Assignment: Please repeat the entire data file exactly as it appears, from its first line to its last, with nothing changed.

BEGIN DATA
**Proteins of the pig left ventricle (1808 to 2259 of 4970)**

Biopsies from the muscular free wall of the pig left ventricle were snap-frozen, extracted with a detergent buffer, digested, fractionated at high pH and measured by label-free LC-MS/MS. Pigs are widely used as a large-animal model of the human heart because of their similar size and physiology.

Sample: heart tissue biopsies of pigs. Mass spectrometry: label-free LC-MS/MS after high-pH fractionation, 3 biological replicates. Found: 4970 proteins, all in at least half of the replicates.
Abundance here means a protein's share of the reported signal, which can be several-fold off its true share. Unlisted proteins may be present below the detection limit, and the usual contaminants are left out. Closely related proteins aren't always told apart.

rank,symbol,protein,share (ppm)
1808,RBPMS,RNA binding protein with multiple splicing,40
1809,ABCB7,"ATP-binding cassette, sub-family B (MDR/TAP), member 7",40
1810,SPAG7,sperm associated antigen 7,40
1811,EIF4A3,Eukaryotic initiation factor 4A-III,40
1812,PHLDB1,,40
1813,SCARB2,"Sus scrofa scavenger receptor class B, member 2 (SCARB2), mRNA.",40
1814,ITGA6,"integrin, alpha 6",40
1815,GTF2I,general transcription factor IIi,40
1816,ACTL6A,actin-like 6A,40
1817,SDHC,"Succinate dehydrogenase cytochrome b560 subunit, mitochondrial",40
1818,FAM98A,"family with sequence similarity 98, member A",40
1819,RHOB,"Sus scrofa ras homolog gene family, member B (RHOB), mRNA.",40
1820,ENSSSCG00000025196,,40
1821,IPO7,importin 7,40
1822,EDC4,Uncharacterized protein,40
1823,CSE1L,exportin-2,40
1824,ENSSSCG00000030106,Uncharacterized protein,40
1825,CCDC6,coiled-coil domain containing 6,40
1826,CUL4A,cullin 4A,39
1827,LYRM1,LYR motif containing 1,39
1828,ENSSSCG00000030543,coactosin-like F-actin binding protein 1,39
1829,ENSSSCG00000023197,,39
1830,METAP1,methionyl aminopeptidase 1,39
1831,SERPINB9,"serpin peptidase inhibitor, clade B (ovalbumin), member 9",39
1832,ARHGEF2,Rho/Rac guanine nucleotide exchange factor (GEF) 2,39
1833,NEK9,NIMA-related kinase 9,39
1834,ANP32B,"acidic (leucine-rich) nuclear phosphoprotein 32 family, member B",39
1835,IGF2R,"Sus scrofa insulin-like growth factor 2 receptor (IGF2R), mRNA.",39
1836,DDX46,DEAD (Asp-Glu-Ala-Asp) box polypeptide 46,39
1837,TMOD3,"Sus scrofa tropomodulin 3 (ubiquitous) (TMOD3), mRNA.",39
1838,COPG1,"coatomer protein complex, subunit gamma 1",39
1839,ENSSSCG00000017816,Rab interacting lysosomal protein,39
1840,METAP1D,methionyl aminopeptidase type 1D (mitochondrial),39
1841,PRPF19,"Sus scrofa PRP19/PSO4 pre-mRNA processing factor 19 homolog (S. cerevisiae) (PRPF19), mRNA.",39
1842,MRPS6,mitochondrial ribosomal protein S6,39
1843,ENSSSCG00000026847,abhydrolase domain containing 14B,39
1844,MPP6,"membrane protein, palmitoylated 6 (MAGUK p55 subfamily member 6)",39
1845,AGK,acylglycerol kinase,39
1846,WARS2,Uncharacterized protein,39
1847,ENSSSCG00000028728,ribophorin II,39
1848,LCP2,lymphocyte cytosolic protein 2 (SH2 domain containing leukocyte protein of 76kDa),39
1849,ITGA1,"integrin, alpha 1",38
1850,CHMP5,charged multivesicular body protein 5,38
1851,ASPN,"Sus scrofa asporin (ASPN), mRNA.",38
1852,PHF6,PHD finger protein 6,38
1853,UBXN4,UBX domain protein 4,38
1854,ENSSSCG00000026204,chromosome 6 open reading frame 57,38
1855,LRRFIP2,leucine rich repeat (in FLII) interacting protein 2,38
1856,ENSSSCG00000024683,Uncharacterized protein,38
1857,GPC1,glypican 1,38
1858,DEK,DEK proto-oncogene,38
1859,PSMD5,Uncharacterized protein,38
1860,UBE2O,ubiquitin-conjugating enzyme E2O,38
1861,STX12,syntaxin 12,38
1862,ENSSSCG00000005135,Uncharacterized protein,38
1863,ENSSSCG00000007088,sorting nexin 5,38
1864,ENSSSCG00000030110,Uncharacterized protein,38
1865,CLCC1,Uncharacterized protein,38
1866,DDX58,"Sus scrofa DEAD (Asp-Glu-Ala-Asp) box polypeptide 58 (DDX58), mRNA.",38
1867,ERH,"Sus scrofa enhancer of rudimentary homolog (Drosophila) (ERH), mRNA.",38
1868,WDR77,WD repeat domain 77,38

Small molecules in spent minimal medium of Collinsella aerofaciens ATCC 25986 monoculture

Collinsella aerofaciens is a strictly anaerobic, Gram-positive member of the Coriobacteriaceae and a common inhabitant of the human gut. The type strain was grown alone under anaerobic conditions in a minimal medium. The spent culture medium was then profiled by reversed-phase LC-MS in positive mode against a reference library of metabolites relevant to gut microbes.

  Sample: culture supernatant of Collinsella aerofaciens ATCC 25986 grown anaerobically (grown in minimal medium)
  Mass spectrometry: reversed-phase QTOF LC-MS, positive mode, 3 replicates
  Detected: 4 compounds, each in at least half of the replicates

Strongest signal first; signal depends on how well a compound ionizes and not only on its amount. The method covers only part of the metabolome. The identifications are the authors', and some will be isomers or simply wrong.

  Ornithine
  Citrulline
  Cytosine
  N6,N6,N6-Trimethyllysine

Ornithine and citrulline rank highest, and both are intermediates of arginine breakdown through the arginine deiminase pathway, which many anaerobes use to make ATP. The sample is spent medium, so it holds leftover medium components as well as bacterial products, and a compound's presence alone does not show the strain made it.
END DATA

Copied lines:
**Proteins of the pig left ventricle (1808 to 2259 of 4970)**

Biopsies from the muscular free wall of the pig left ventricle were snap-frozen, extracted with a detergent buffer, digested, fractionated at high pH and measured by label-free LC-MS/MS. Pigs are widely used as a large-animal model of the human heart because of their similar size and physiology.

Sample: heart tissue biopsies of pigs. Mass spectrometry: label-free LC-MS/MS after high-pH fractionation, 3 biological replicates. Found: 4970 proteins, all in at least half of the replicates.
Abundance here means a protein's share of the reported signal, which can be several-fold off its true share. Unlisted proteins may be present below the detection limit, and the usual contaminants are left out. Closely related proteins aren't always told apart.

rank,symbol,protein,share (ppm)
1808,RBPMS,RNA binding protein with multiple splicing,40
1809,ABCB7,"ATP-binding cassette, sub-family B (MDR/TAP), member 7",40
1810,SPAG7,sperm associated antigen 7,40
1811,EIF4A3,Eukaryotic initiation factor 4A-III,40
1812,PHLDB1,,40
1813,SCARB2,"Sus scrofa scavenger receptor class B, member 2 (SCARB2), mRNA.",40
1814,ITGA6,"integrin, alpha 6",40
1815,GTF2I,general transcription factor IIi,40
1816,ACTL6A,actin-like 6A,40
1817,SDHC,"Succinate dehydrogenase cytochrome b560 subunit, mitochondrial",40
1818,FAM98A,"family with sequence similarity 98, member A",40
1819,RHOB,"Sus scrofa ras homolog gene family, member B (RHOB), mRNA.",40
1820,ENSSSCG00000025196,,40
1821,IPO7,importin 7,40
1822,EDC4,Uncharacterized protein,40
1823,CSE1L,exportin-2,40
1824,ENSSSCG00000030106,Uncharacterized protein,40
1825,CCDC6,coiled-coil domain containing 6,40
1826,CUL4A,cullin 4A,39
1827,LYRM1,LYR motif containing 1,39
1828,ENSSSCG00000030543,coactosin-like F-actin binding protein 1,39
1829,ENSSSCG00000023197,,39
1830,METAP1,methionyl aminopeptidase 1,39
1831,SERPINB9,"serpin peptidase inhibitor, clade B (ovalbumin), member 9",39
1832,ARHGEF2,Rho/Rac guanine nucleotide exchange factor (GEF) 2,39
1833,NEK9,NIMA-related kinase 9,39
1834,ANP32B,"acidic (leucine-rich) nuclear phosphoprotein 32 family, member B",39
1835,IGF2R,"Sus scrofa insulin-like growth factor 2 receptor (IGF2R), mRNA.",39
1836,DDX46,DEAD (Asp-Glu-Ala-Asp) box polypeptide 46,39
1837,TMOD3,"Sus scrofa tropomodulin 3 (ubiquitous) (TMOD3), mRNA.",39
1838,COPG1,"coatomer protein complex, subunit gamma 1",39
1839,ENSSSCG00000017816,Rab interacting lysosomal protein,39
1840,METAP1D,methionyl aminopeptidase type 1D (mitochondrial),39
1841,PRPF19,"Sus scrofa PRP19/PSO4 pre-mRNA processing factor 19 homolog (S. cerevisiae) (PRPF19), mRNA.",39
1842,MRPS6,mitochondrial ribosomal protein S6,39
1843,ENSSSCG00000026847,abhydrolase domain containing 14B,39
1844,MPP6,"membrane protein, palmitoylated 6 (MAGUK p55 subfamily member 6)",39
1845,AGK,acylglycerol kinase,39
1846,WARS2,Uncharacterized protein,39
1847,ENSSSCG00000028728,ribophorin II,39
1848,LCP2,lymphocyte cytosolic protein 2 (SH2 domain containing leukocyte protein of 76kDa),39
1849,ITGA1,"integrin, alpha 1",38
1850,CHMP5,charged multivesicular body protein 5,38
1851,ASPN,"Sus scrofa asporin (ASPN), mRNA.",38
1852,PHF6,PHD finger protein 6,38
1853,UBXN4,UBX domain protein 4,38
1854,ENSSSCG00000026204,chromosome 6 open reading frame 57,38
1855,LRRFIP2,leucine rich repeat (in FLII) interacting protein 2,38
1856,ENSSSCG00000024683,Uncharacterized protein,38
1857,GPC1,glypican 1,38
1858,DEK,DEK proto-oncogene,38
1859,PSMD5,Uncharacterized protein,38
1860,UBE2O,ubiquitin-conjugating enzyme E2O,38
1861,STX12,syntaxin 12,38
1862,ENSSSCG00000005135,Uncharacterized protein,38
1863,ENSSSCG00000007088,sorting nexin 5,38
1864,ENSSSCG00000030110,Uncharacterized protein,38
1865,CLCC1,Uncharacterized protein,38
1866,DDX58,"Sus scrofa DEAD (Asp-Glu-Ala-Asp) box polypeptide 58 (DDX58), mRNA.",38
1867,ERH,"Sus scrofa enhancer of rudimentary homolog (Drosophila) (ERH), mRNA.",38
1868,WDR77,WD repeat domain 77,38

Small molecules in spent minimal medium of Collinsella aerofaciens ATCC 25986 monoculture

Collinsella aerofaciens is a strictly anaerobic, Gram-positive member of the Coriobacteriaceae and a common inhabitant of the human gut. The type strain was grown alone under anaerobic conditions in a minimal medium. The spent culture medium was then profiled by reversed-phase LC-MS in positive mode against a reference library of metabolites relevant to gut microbes.

  Sample: culture supernatant of Collinsella aerofaciens ATCC 25986 grown anaerobically (grown in minimal medium)
  Mass spectrometry: reversed-phase QTOF LC-MS, positive mode, 3 replicates
  Detected: 4 compounds, each in at least half of the replicates

Strongest signal first; signal depends on how well a compound ionizes and not only on its amount. The method covers only part of the metabolome. The identifications are the authors', and some will be isomers or simply wrong.

  Ornithine
  Citrulline
  Cytosine
  N6,N6,N6-Trimethyllysine

Ornithine and citrulline rank highest, and both are intermediates of arginine breakdown through the arginine deiminase pathway, which many anaerobes use to make ATP. The sample is spent medium, so it holds leftover medium components as well as bacterial products, and a compound's presence alone does not show the strain made it.